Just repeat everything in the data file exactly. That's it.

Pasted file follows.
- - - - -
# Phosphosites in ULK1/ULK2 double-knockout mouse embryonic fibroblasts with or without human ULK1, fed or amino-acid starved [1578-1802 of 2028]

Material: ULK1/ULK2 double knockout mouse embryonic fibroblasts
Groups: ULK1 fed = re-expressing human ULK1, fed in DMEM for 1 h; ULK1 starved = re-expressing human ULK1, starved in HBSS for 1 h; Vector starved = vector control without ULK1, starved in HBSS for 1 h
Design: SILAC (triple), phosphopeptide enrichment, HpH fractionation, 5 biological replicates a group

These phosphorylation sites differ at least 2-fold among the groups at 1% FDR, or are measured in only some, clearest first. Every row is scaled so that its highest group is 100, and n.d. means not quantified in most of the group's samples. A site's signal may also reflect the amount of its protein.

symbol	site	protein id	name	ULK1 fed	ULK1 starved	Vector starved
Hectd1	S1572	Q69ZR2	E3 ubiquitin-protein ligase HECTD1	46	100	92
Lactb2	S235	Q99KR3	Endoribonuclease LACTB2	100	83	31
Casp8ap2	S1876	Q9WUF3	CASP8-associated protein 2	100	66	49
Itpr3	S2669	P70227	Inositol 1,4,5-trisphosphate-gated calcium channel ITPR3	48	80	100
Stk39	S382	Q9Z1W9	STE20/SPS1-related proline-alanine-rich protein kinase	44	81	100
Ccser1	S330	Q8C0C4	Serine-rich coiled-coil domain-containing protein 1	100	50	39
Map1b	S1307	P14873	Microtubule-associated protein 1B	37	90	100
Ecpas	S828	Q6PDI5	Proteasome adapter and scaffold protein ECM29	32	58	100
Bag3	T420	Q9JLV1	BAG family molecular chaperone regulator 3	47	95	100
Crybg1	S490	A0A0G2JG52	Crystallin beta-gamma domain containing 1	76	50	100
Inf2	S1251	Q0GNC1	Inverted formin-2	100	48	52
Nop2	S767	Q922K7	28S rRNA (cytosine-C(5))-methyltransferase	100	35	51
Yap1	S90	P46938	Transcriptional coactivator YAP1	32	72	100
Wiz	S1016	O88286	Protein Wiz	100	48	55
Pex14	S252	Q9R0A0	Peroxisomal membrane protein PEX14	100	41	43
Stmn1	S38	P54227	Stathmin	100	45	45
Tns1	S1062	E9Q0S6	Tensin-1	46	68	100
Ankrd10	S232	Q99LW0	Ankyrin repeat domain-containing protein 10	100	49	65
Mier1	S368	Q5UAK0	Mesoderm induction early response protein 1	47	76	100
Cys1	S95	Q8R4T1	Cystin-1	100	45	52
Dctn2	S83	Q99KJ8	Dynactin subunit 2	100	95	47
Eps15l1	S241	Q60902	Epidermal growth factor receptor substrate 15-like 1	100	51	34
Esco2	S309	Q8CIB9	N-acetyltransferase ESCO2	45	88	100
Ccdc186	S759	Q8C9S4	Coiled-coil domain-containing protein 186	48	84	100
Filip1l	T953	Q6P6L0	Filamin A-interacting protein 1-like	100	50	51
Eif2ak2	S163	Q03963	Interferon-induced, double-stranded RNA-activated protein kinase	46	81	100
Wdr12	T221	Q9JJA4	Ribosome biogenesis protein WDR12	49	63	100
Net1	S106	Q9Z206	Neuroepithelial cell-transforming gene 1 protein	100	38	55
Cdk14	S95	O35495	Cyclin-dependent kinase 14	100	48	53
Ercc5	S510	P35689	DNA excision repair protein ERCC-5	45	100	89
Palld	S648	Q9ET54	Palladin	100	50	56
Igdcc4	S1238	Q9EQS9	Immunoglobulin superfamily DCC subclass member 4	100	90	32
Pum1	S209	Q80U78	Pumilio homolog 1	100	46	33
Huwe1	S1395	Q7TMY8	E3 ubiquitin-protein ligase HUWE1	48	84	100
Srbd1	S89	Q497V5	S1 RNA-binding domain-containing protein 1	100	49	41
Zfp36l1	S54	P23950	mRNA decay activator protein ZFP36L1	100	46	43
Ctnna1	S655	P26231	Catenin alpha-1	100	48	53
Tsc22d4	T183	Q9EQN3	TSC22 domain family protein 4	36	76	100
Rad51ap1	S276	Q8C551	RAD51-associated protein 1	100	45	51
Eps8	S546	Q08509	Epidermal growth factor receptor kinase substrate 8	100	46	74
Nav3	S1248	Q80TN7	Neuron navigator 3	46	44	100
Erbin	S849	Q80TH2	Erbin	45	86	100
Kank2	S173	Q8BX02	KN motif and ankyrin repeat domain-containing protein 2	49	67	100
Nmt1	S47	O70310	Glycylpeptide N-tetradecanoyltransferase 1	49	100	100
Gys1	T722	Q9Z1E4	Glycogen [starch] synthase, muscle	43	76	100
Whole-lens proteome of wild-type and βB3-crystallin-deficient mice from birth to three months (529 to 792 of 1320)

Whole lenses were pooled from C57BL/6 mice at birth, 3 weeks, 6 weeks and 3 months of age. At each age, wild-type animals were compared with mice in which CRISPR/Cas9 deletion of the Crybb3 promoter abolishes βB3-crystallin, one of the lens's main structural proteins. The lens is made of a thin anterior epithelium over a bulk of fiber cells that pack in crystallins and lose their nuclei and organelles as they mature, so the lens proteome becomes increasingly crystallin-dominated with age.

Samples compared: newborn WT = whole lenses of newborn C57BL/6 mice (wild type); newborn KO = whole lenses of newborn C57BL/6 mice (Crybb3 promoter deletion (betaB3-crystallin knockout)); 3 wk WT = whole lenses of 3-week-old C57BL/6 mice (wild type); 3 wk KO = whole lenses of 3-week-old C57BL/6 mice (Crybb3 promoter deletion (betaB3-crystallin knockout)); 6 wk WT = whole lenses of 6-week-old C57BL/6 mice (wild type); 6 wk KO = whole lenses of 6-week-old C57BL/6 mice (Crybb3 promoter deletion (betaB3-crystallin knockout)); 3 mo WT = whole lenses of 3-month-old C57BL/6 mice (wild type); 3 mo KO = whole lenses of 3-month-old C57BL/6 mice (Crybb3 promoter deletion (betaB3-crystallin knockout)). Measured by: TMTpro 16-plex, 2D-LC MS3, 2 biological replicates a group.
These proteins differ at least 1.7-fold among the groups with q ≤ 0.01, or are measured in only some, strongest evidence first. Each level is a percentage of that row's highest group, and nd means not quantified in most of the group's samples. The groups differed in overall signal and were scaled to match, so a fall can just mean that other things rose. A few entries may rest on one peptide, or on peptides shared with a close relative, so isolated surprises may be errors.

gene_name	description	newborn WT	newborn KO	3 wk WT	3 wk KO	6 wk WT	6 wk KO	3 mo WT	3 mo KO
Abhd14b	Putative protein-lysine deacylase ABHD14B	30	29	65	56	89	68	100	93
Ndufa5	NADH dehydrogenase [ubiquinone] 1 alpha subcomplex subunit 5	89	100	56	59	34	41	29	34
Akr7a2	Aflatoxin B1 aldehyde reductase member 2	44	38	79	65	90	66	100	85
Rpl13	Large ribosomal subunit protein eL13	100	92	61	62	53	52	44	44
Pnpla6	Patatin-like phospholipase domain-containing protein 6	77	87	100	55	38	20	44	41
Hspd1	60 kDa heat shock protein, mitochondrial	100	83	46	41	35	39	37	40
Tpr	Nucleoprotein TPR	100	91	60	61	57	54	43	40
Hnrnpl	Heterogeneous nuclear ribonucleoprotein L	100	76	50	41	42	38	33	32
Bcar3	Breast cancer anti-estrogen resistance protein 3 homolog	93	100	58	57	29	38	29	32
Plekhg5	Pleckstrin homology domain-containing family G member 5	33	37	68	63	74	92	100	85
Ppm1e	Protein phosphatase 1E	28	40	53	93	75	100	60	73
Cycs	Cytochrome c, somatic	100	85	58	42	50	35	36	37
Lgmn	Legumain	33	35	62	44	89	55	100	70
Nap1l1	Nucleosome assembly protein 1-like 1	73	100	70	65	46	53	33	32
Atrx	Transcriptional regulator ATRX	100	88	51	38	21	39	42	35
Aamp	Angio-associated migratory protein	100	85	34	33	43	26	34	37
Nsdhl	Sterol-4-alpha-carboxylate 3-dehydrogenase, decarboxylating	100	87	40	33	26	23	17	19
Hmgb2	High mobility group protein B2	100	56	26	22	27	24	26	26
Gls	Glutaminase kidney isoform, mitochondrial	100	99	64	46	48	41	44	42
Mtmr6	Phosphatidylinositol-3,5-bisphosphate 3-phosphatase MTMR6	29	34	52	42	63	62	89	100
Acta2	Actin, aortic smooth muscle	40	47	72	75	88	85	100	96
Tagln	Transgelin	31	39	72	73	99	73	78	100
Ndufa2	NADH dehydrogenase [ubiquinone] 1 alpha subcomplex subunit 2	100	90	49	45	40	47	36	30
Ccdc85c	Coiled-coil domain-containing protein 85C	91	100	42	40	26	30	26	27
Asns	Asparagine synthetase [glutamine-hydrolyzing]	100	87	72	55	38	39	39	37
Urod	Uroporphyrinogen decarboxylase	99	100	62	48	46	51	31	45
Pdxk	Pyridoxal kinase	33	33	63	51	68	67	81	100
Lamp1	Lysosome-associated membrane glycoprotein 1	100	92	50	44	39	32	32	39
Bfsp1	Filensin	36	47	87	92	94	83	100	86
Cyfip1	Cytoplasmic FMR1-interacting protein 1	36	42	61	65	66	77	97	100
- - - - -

# Phosphosites in ULK1/ULK2 double-knockout mouse embryonic fibroblasts with or without human ULK1, fed or amino-acid starved [1578-1802 of 2028]

Material: ULK1/ULK2 double knockout mouse embryonic fibroblasts
Groups: ULK1 fed = re-expressing human ULK1, fed in DMEM for 1 h; ULK1 starved = re-expressing human ULK1, starved in HBSS for 1 h; Vector starved = vector control without ULK1, starved in HBSS for 1 h
Design: SILAC (triple), phosphopeptide enrichment, HpH fractionation, 5 biological replicates a group

These phosphorylation sites differ at least 2-fold among the groups at 1% FDR, or are measured in only some, clearest first. Every row is scaled so that its highest group is 100, and n.d. means not quantified in most of the group's samples. A site's signal may also reflect the amount of its protein.

symbol	site	protein id	name	ULK1 fed	ULK1 starved	Vector starved
Hectd1	S1572	Q69ZR2	E3 ubiquitin-protein ligase HECTD1	46	100	92
Lactb2	S235	Q99KR3	Endoribonuclease LACTB2	100	83	31
Casp8ap2	S1876	Q9WUF3	CASP8-associated protein 2	100	66	49
Itpr3	S2669	P70227	Inositol 1,4,5-trisphosphate-gated calcium channel ITPR3	48	80	100
Stk39	S382	Q9Z1W9	STE20/SPS1-related proline-alanine-rich protein kinase	44	81	100
Ccser1	S330	Q8C0C4	Serine-rich coiled-coil domain-containing protein 1	100	50	39
Map1b	S1307	P14873	Microtubule-associated protein 1B	37	90	100
Ecpas	S828	Q6PDI5	Proteasome adapter and scaffold protein ECM29	32	58	100
Bag3	T420	Q9JLV1	BAG family molecular chaperone regulator 3	47	95	100
Crybg1	S490	A0A0G2JG52	Crystallin beta-gamma domain containing 1	76	50	100
Inf2	S1251	Q0GNC1	Inverted formin-2	100	48	52
Nop2	S767	Q922K7	28S rRNA (cytosine-C(5))-methyltransferase	100	35	51
Yap1	S90	P46938	Transcriptional coactivator YAP1	32	72	100
Wiz	S1016	O88286	Protein Wiz	100	48	55
Pex14	S252	Q9R0A0	Peroxisomal membrane protein PEX14	100	41	43
Stmn1	S38	P54227	Stathmin	100	45	45
Tns1	S1062	E9Q0S6	Tensin-1	46	68	100
Ankrd10	S232	Q99LW0	Ankyrin repeat domain-containing protein 10	100	49	65
Mier1	S368	Q5UAK0	Mesoderm induction early response protein 1	47	76	100
Cys1	S95	Q8R4T1	Cystin-1	100	45	52
Dctn2	S83	Q99KJ8	Dynactin subunit 2	100	95	47
Eps15l1	S241	Q60902	Epidermal growth factor receptor substrate 15-like 1	100	51	34
Esco2	S309	Q8CIB9	N-acetyltransferase ESCO2	45	88	100
Ccdc186	S759	Q8C9S4	Coiled-coil domain-containing protein 186	48	84	100
Filip1l	T953	Q6P6L0	Filamin A-interacting protein 1-like	100	50	51
Eif2ak2	S163	Q03963	Interferon-induced, double-stranded RNA-activated protein kinase	46	81	100
Wdr12	T221	Q9JJA4	Ribosome biogenesis protein WDR12	49	63	100
Net1	S106	Q9Z206	Neuroepithelial cell-transforming gene 1 protein	100	38	55
Cdk14	S95	O35495	Cyclin-dependent kinase 14	100	48	53
Ercc5	S510	P35689	DNA excision repair protein ERCC-5	45	100	89
Palld	S648	Q9ET54	Palladin	100	50	56
Igdcc4	S1238	Q9EQS9	Immunoglobulin superfamily DCC subclass member 4	100	90	32
Pum1	S209	Q80U78	Pumilio homolog 1	100	46	33
Huwe1	S1395	Q7TMY8	E3 ubiquitin-protein ligase HUWE1	48	84	100
Srbd1	S89	Q497V5	S1 RNA-binding domain-containing protein 1	100	49	41
Zfp36l1	S54	P23950	mRNA decay activator protein ZFP36L1	100	46	43
Ctnna1	S655	P26231	Catenin alpha-1	100	48	53
Tsc22d4	T183	Q9EQN3	TSC22 domain family protein 4	36	76	100
Rad51ap1	S276	Q8C551	RAD51-associated protein 1	100	45	51
Eps8	S546	Q08509	Epidermal growth factor receptor kinase substrate 8	100	46	74
Nav3	S1248	Q80TN7	Neuron navigator 3	46	44	100
Erbin	S849	Q80TH2	Erbin	45	86	100
Kank2	S173	Q8BX02	KN motif and ankyrin repeat domain-containing protein 2	49	67	100
Nmt1	S47	O70310	Glycylpeptide N-tetradecanoyltransferase 1	49	100	100
Gys1	T722	Q9Z1E4	Glycogen [starch] synthase, muscle	43	76	100
Whole-lens proteome of wild-type and βB3-crystallin-deficient mice from birth to three months (529 to 792 of 1320)

Whole lenses were pooled from C57BL/6 mice at birth, 3 weeks, 6 weeks and 3 months of age. At each age, wild-type animals were compared with mice in which CRISPR/Cas9 deletion of the Crybb3 promoter abolishes βB3-crystallin, one of the lens's main structural proteins. The lens is made of a thin anterior epithelium over a bulk of fiber cells that pack in crystallins and lose their nuclei and organelles as they mature, so the lens proteome becomes increasingly crystallin-dominated with age.

Samples compared: newborn WT = whole lenses of newborn C57BL/6 mice (wild type); newborn KO = whole lenses of newborn C57BL/6 mice (Crybb3 promoter deletion (betaB3-crystallin knockout)); 3 wk WT = whole lenses of 3-week-old C57BL/6 mice (wild type); 3 wk KO = whole lenses of 3-week-old C57BL/6 mice (Crybb3 promoter deletion (betaB3-crystallin knockout)); 6 wk WT = whole lenses of 6-week-old C57BL/6 mice (wild type); 6 wk KO = whole lenses of 6-week-old C57BL/6 mice (Crybb3 promoter deletion (betaB3-crystallin knockout)); 3 mo WT = whole lenses of 3-month-old C57BL/6 mice (wild type); 3 mo KO = whole lenses of 3-month-old C57BL/6 mice (Crybb3 promoter deletion (betaB3-crystallin knockout)). Measured by: TMTpro 16-plex, 2D-LC MS3, 2 biological replicates a group.
These proteins differ at least 1.7-fold among the groups with q ≤ 0.01, or are measured in only some, strongest evidence first. Each level is a percentage of that row's highest group, and nd means not quantified in most of the group's samples. The groups differed in overall signal and were scaled to match, so a fall can just mean that other things rose. A few entries may rest on one peptide, or on peptides shared with a close relative, so isolated surprises may be errors.

gene_name	description	newborn WT	newborn KO	3 wk WT	3 wk KO	6 wk WT	6 wk KO	3 mo WT	3 mo KO
Abhd14b	Putative protein-lysine deacylase ABHD14B	30	29	65	56	89	68	100	93
Ndufa5	NADH dehydrogenase [ubiquinone] 1 alpha subcomplex subunit 5	89	100	56	59	34	41	29	34
Akr7a2	Aflatoxin B1 aldehyde reductase member 2	44	38	79	65	90	66	100	85
Rpl13	Large ribosomal subunit protein eL13	100	92	61	62	53	52	44	44
Pnpla6	Patatin-like phospholipase domain-containing protein 6	77	87	100	55	38	20	44	41
Hspd1	60 kDa heat shock protein, mitochondrial	100	83	46	41	35	39	37	40
Tpr	Nucleoprotein TPR	100	91	60	61	57	54	43	40
Hnrnpl	Heterogeneous nuclear ribonucleoprotein L	100	76	50	41	42	38	33	32
Bcar3	Breast cancer anti-estrogen resistance protein 3 homolog	93	100	58	57	29	38	29	32
Plekhg5	Pleckstrin homology domain-containing family G member 5	33	37	68	63	74	92	100	85
Ppm1e	Protein phosphatase 1E	28	40	53	93	75	100	60	73
Cycs	Cytochrome c, somatic	100	85	58	42	50	35	36	37
Lgmn	Legumain	33	35	62	44	89	55	100	70
Nap1l1	Nucleosome assembly protein 1-like 1	73	100	70	65	46	53	33	32
Atrx	Transcriptional regulator ATRX	100	88	51	38	21	39	42	35
Aamp	Angio-associated migratory protein	100	85	34	33	43	26	34	37
Nsdhl	Sterol-4-alpha-carboxylate 3-dehydrogenase, decarboxylating	100	87	40	33	26	23	17	19
Hmgb2	High mobility group protein B2	100	56	26	22	27	24	26	26
Gls	Glutaminase kidney isoform, mitochondrial	100	99	64	46	48	41	44	42
Mtmr6	Phosphatidylinositol-3,5-bisphosphate 3-phosphatase MTMR6	29	34	52	42	63	62	89	100
Acta2	Actin, aortic smooth muscle	40	47	72	75	88	85	100	96
Tagln	Transgelin	31	39	72	73	99	73	78	100
Ndufa2	NADH dehydrogenase [ubiquinone] 1 alpha subcomplex subunit 2	100	90	49	45	40	47	36	30
Ccdc85c	Coiled-coil domain-containing protein 85C	91	100	42	40	26	30	26	27
Asns	Asparagine synthetase [glutamine-hydrolyzing]	100	87	72	55	38	39	39	37
Urod	Uroporphyrinogen decarboxylase	99	100	62	48	46	51	31	45
Pdxk	Pyridoxal kinase	33	33	63	51	68	67	81	100
Lamp1	Lysosome-associated membrane glycoprotein 1	100	92	50	44	39	32	32	39
Bfsp1	Filensin	36	47	87	92	94	83	100	86
Cyfip1	Cytoplasmic FMR1-interacting protein 1	36	42	61	65	66	77	97	100